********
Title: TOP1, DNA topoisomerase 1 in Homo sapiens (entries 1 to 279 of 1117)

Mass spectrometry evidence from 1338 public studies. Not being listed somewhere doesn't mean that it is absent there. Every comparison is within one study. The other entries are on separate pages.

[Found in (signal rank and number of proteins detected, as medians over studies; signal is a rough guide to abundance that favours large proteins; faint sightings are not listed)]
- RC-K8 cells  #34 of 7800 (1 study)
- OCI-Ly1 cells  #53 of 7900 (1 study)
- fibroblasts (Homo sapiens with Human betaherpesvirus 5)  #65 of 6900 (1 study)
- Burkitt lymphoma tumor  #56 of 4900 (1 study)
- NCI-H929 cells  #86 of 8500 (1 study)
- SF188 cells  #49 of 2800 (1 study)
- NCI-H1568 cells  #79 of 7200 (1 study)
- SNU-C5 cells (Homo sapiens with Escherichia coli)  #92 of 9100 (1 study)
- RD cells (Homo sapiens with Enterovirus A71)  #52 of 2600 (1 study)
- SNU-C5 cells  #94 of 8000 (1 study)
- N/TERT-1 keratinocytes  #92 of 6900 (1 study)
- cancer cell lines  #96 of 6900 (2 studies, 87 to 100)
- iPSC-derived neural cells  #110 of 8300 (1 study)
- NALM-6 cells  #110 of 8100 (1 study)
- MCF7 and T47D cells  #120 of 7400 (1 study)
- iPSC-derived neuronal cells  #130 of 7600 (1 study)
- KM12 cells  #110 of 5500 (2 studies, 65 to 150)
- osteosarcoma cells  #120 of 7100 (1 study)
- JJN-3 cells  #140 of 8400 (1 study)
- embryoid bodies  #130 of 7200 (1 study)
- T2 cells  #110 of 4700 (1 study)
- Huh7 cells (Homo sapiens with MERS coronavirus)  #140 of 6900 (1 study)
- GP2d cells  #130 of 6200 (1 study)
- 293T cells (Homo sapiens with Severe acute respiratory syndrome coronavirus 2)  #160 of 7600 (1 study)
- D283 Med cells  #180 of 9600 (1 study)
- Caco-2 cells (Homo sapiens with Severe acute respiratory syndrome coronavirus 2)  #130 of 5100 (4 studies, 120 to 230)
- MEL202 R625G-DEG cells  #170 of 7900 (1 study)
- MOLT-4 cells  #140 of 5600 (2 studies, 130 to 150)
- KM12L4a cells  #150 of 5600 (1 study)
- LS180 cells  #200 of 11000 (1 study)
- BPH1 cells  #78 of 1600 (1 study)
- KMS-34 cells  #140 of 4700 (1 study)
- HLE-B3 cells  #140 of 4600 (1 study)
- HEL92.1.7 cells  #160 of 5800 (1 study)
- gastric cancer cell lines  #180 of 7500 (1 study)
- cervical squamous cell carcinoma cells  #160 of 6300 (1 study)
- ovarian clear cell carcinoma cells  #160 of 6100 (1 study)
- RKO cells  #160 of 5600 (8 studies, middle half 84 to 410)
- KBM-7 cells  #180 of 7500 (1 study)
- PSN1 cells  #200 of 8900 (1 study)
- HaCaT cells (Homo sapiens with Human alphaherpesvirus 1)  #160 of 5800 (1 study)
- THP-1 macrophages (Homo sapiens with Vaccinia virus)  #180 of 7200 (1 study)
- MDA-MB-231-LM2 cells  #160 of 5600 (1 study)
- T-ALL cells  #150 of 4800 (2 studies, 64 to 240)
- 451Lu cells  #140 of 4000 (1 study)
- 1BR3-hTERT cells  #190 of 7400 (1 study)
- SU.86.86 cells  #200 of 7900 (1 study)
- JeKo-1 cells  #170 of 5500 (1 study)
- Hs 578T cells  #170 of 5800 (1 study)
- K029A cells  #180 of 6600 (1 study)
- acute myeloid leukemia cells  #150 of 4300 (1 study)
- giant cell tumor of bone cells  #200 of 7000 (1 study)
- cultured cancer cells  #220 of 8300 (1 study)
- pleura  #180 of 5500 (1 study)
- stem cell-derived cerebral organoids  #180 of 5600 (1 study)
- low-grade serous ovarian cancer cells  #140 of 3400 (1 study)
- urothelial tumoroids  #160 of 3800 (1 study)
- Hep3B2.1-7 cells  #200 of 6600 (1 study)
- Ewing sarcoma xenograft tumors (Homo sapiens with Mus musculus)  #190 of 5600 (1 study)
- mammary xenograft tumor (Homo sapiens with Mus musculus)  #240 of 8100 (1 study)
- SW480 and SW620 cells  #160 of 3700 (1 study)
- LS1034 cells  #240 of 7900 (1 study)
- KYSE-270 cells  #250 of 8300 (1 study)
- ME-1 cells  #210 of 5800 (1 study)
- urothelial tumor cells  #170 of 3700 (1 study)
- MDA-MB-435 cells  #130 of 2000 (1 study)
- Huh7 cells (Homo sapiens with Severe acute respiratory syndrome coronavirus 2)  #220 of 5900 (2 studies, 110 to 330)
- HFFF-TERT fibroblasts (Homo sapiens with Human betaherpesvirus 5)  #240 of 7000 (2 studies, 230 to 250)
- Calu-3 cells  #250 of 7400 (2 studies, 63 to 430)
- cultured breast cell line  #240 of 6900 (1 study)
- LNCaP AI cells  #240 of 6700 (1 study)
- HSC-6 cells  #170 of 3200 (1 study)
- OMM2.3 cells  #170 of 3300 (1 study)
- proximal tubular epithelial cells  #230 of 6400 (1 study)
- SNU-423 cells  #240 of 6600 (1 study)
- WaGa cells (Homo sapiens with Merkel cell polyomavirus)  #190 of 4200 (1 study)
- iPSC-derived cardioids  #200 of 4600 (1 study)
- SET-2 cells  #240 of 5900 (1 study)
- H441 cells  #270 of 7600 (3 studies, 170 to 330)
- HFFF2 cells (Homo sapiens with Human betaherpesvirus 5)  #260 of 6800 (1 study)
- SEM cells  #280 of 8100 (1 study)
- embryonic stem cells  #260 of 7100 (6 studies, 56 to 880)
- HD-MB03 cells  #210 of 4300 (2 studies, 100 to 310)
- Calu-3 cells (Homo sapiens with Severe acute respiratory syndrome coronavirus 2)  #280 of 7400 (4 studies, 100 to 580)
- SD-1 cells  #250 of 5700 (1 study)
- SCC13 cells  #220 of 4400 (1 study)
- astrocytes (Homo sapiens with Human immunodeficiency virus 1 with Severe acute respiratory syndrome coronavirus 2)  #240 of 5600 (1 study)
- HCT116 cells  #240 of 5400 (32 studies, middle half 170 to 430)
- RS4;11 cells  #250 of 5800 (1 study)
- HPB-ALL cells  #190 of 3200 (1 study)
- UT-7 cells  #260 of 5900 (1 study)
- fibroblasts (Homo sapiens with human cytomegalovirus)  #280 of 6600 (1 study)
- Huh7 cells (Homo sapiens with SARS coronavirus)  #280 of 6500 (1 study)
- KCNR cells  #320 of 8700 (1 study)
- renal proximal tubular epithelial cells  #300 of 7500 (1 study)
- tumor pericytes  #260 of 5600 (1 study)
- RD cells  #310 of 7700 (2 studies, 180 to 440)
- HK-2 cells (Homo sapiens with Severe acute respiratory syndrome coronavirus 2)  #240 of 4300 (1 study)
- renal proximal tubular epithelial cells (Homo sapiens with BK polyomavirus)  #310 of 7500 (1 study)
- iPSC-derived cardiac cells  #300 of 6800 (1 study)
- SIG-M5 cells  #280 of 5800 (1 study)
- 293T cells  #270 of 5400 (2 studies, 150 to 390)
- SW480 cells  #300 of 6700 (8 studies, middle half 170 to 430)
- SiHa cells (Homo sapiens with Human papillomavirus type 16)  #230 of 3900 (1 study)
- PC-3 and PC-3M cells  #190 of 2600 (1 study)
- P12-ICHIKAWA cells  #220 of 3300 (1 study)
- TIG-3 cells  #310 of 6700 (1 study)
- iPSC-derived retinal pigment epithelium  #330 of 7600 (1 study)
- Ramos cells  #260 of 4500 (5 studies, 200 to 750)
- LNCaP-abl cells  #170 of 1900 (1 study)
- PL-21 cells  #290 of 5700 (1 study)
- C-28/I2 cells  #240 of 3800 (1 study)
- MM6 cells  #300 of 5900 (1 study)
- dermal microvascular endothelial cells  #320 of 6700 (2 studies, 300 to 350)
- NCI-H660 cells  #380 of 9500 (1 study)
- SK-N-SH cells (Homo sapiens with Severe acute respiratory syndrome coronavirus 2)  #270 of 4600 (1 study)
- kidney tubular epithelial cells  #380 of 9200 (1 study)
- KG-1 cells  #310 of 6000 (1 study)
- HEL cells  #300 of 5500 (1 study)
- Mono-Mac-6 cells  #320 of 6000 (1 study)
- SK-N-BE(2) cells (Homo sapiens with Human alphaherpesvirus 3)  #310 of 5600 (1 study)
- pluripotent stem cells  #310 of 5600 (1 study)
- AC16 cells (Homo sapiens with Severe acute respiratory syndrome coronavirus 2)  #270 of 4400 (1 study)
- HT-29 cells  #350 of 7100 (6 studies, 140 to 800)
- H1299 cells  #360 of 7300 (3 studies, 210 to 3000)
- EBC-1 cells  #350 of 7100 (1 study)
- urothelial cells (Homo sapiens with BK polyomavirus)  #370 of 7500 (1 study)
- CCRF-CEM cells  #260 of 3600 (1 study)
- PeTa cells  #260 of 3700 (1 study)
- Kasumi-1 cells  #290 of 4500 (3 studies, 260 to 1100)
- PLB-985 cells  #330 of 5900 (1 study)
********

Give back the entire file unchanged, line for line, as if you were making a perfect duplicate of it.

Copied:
Title: TOP1, DNA topoisomerase 1 in Homo sapiens (entries 1 to 279 of 1117)

Mass spectrometry evidence from 1338 public studies. Not being listed somewhere doesn't mean that it is absent there. Every comparison is within one study. The other entries are on separate pages.

[Found in (signal rank and number of proteins detected, as medians over studies; signal is a rough guide to abundance that favours large proteins; faint sightings are not listed)]
- RC-K8 cells  #34 of 7800 (1 study)
- OCI-Ly1 cells  #53 of 7900 (1 study)
- fibroblasts (Homo sapiens with Human betaherpesvirus 5)  #65 of 6900 (1 study)
- Burkitt lymphoma tumor  #56 of 4900 (1 study)
- NCI-H929 cells  #86 of 8500 (1 study)
- SF188 cells  #49 of 2800 (1 study)
- NCI-H1568 cells  #79 of 7200 (1 study)
- SNU-C5 cells (Homo sapiens with Escherichia coli)  #92 of 9100 (1 study)
- RD cells (Homo sapiens with Enterovirus A71)  #52 of 2600 (1 study)
- SNU-C5 cells  #94 of 8000 (1 study)
- N/TERT-1 keratinocytes  #92 of 6900 (1 study)
- cancer cell lines  #96 of 6900 (2 studies, 87 to 100)
- iPSC-derived neural cells  #110 of 8300 (1 study)
- NALM-6 cells  #110 of 8100 (1 study)
- MCF7 and T47D cells  #120 of 7400 (1 study)
- iPSC-derived neuronal cells  #130 of 7600 (1 study)
- KM12 cells  #110 of 5500 (2 studies, 65 to 150)
- osteosarcoma cells  #120 of 7100 (1 study)
- JJN-3 cells  #140 of 8400 (1 study)
- embryoid bodies  #130 of 7200 (1 study)
- T2 cells  #110 of 4700 (1 study)
- Huh7 cells (Homo sapiens with MERS coronavirus)  #140 of 6900 (1 study)
- GP2d cells  #130 of 6200 (1 study)
- 293T cells (Homo sapiens with Severe acute respiratory syndrome coronavirus 2)  #160 of 7600 (1 study)
- D283 Med cells  #180 of 9600 (1 study)
- Caco-2 cells (Homo sapiens with Severe acute respiratory syndrome coronavirus 2)  #130 of 5100 (4 studies, 120 to 230)
- MEL202 R625G-DEG cells  #170 of 7900 (1 study)
- MOLT-4 cells  #140 of 5600 (2 studies, 130 to 150)
- KM12L4a cells  #150 of 5600 (1 study)
- LS180 cells  #200 of 11000 (1 study)
- BPH1 cells  #78 of 1600 (1 study)
- KMS-34 cells  #140 of 4700 (1 study)
- HLE-B3 cells  #140 of 4600 (1 study)
- HEL92.1.7 cells  #160 of 5800 (1 study)
- gastric cancer cell lines  #180 of 7500 (1 study)
- cervical squamous cell carcinoma cells  #160 of 6300 (1 study)
- ovarian clear cell carcinoma cells  #160 of 6100 (1 study)
- RKO cells  #160 of 5600 (8 studies, middle half 84 to 410)
- KBM-7 cells  #180 of 7500 (1 study)
- PSN1 cells  #200 of 8900 (1 study)
- HaCaT cells (Homo sapiens with Human alphaherpesvirus 1)  #160 of 5800 (1 study)
- THP-1 macrophages (Homo sapiens with Vaccinia virus)  #180 of 7200 (1 study)
- MDA-MB-231-LM2 cells  #160 of 5600 (1 study)
- T-ALL cells  #150 of 4800 (2 studies, 64 to 240)
- 451Lu cells  #140 of 4000 (1 study)
- 1BR3-hTERT cells  #190 of 7400 (1 study)
- SU.86.86 cells  #200 of 7900 (1 study)
- JeKo-1 cells  #170 of 5500 (1 study)
- Hs 578T cells  #170 of 5800 (1 study)
- K029A cells  #180 of 6600 (1 study)
- acute myeloid leukemia cells  #150 of 4300 (1 study)
- giant cell tumor of bone cells  #200 of 7000 (1 study)
- cultured cancer cells  #220 of 8300 (1 study)
- pleura  #180 of 5500 (1 study)
- stem cell-derived cerebral organoids  #180 of 5600 (1 study)
- low-grade serous ovarian cancer cells  #140 of 3400 (1 study)
- urothelial tumoroids  #160 of 3800 (1 study)
- Hep3B2.1-7 cells  #200 of 6600 (1 study)
- Ewing sarcoma xenograft tumors (Homo sapiens with Mus musculus)  #190 of 5600 (1 study)
- mammary xenograft tumor (Homo sapiens with Mus musculus)  #240 of 8100 (1 study)
- SW480 and SW620 cells  #160 of 3700 (1 study)
- LS1034 cells  #240 of 7900 (1 study)
- KYSE-270 cells  #250 of 8300 (1 study)
- ME-1 cells  #210 of 5800 (1 study)
- urothelial tumor cells  #170 of 3700 (1 study)
- MDA-MB-435 cells  #130 of 2000 (1 study)
- Huh7 cells (Homo sapiens with Severe acute respiratory syndrome coronavirus 2)  #220 of 5900 (2 studies, 110 to 330)
- HFFF-TERT fibroblasts (Homo sapiens with Human betaherpesvirus 5)  #240 of 7000 (2 studies, 230 to 250)
- Calu-3 cells  #250 of 7400 (2 studies, 63 to 430)
- cultured breast cell line  #240 of 6900 (1 study)
- LNCaP AI cells  #240 of 6700 (1 study)
- HSC-6 cells  #170 of 3200 (1 study)
- OMM2.3 cells  #170 of 3300 (1 study)
- proximal tubular epithelial cells  #230 of 6400 (1 study)
- SNU-423 cells  #240 of 6600 (1 study)
- WaGa cells (Homo sapiens with Merkel cell polyomavirus)  #190 of 4200 (1 study)
- iPSC-derived cardioids  #200 of 4600 (1 study)
- SET-2 cells  #240 of 5900 (1 study)
- H441 cells  #270 of 7600 (3 studies, 170 to 330)
- HFFF2 cells (Homo sapiens with Human betaherpesvirus 5)  #260 of 6800 (1 study)
- SEM cells  #280 of 8100 (1 study)
- embryonic stem cells  #260 of 7100 (6 studies, 56 to 880)
- HD-MB03 cells  #210 of 4300 (2 studies, 100 to 310)
- Calu-3 cells (Homo sapiens with Severe acute respiratory syndrome coronavirus 2)  #280 of 7400 (4 studies, 100 to 580)
- SD-1 cells  #250 of 5700 (1 study)
- SCC13 cells  #220 of 4400 (1 study)
- astrocytes (Homo sapiens with Human immunodeficiency virus 1 with Severe acute respiratory syndrome coronavirus 2)  #240 of 5600 (1 study)
- HCT116 cells  #240 of 5400 (32 studies, middle half 170 to 430)
- RS4;11 cells  #250 of 5800 (1 study)
- HPB-ALL cells  #190 of 3200 (1 study)
- UT-7 cells  #260 of 5900 (1 study)
- fibroblasts (Homo sapiens with human cytomegalovirus)  #280 of 6600 (1 study)
- Huh7 cells (Homo sapiens with SARS coronavirus)  #280 of 6500 (1 study)
- KCNR cells  #320 of 8700 (1 study)
- renal proximal tubular epithelial cells  #300 of 7500 (1 study)
- tumor pericytes  #260 of 5600 (1 study)
- RD cells  #310 of 7700 (2 studies, 180 to 440)
- HK-2 cells (Homo sapiens with Severe acute respiratory syndrome coronavirus 2)  #240 of 4300 (1 study)
- renal proximal tubular epithelial cells (Homo sapiens with BK polyomavirus)  #310 of 7500 (1 study)
- iPSC-derived cardiac cells  #300 of 6800 (1 study)
- SIG-M5 cells  #280 of 5800 (1 study)
- 293T cells  #270 of 5400 (2 studies, 150 to 390)
- SW480 cells  #300 of 6700 (8 studies, middle half 170 to 430)
- SiHa cells (Homo sapiens with Human papillomavirus type 16)  #230 of 3900 (1 study)
- PC-3 and PC-3M cells  #190 of 2600 (1 study)
- P12-ICHIKAWA cells  #220 of 3300 (1 study)
- TIG-3 cells  #310 of 6700 (1 study)
- iPSC-derived retinal pigment epithelium  #330 of 7600 (1 study)
- Ramos cells  #260 of 4500 (5 studies, 200 to 750)
- LNCaP-abl cells  #170 of 1900 (1 study)
- PL-21 cells  #290 of 5700 (1 study)
- C-28/I2 cells  #240 of 3800 (1 study)
- MM6 cells  #300 of 5900 (1 study)
- dermal microvascular endothelial cells  #320 of 6700 (2 studies, 300 to 350)
- NCI-H660 cells  #380 of 9500 (1 study)
- SK-N-SH cells (Homo sapiens with Severe acute respiratory syndrome coronavirus 2)  #270 of 4600 (1 study)
- kidney tubular epithelial cells  #380 of 9200 (1 study)
- KG-1 cells  #310 of 6000 (1 study)
- HEL cells  #300 of 5500 (1 study)
- Mono-Mac-6 cells  #320 of 6000 (1 study)
- SK-N-BE(2) cells (Homo sapiens with Human alphaherpesvirus 3)  #310 of 5600 (1 study)
- pluripotent stem cells  #310 of 5600 (1 study)
- AC16 cells (Homo sapiens with Severe acute respiratory syndrome coronavirus 2)  #270 of 4400 (1 study)
- HT-29 cells  #350 of 7100 (6 studies, 140 to 800)
- H1299 cells  #360 of 7300 (3 studies, 210 to 3000)
- EBC-1 cells  #350 of 7100 (1 study)
- urothelial cells (Homo sapiens with BK polyomavirus)  #370 of 7500 (1 study)
- CCRF-CEM cells  #260 of 3600 (1 study)
- PeTa cells  #260 of 3700 (1 study)
- Kasumi-1 cells  #290 of 4500 (3 studies, 260 to 1100)
- PLB-985 cells  #330 of 5900 (1 study)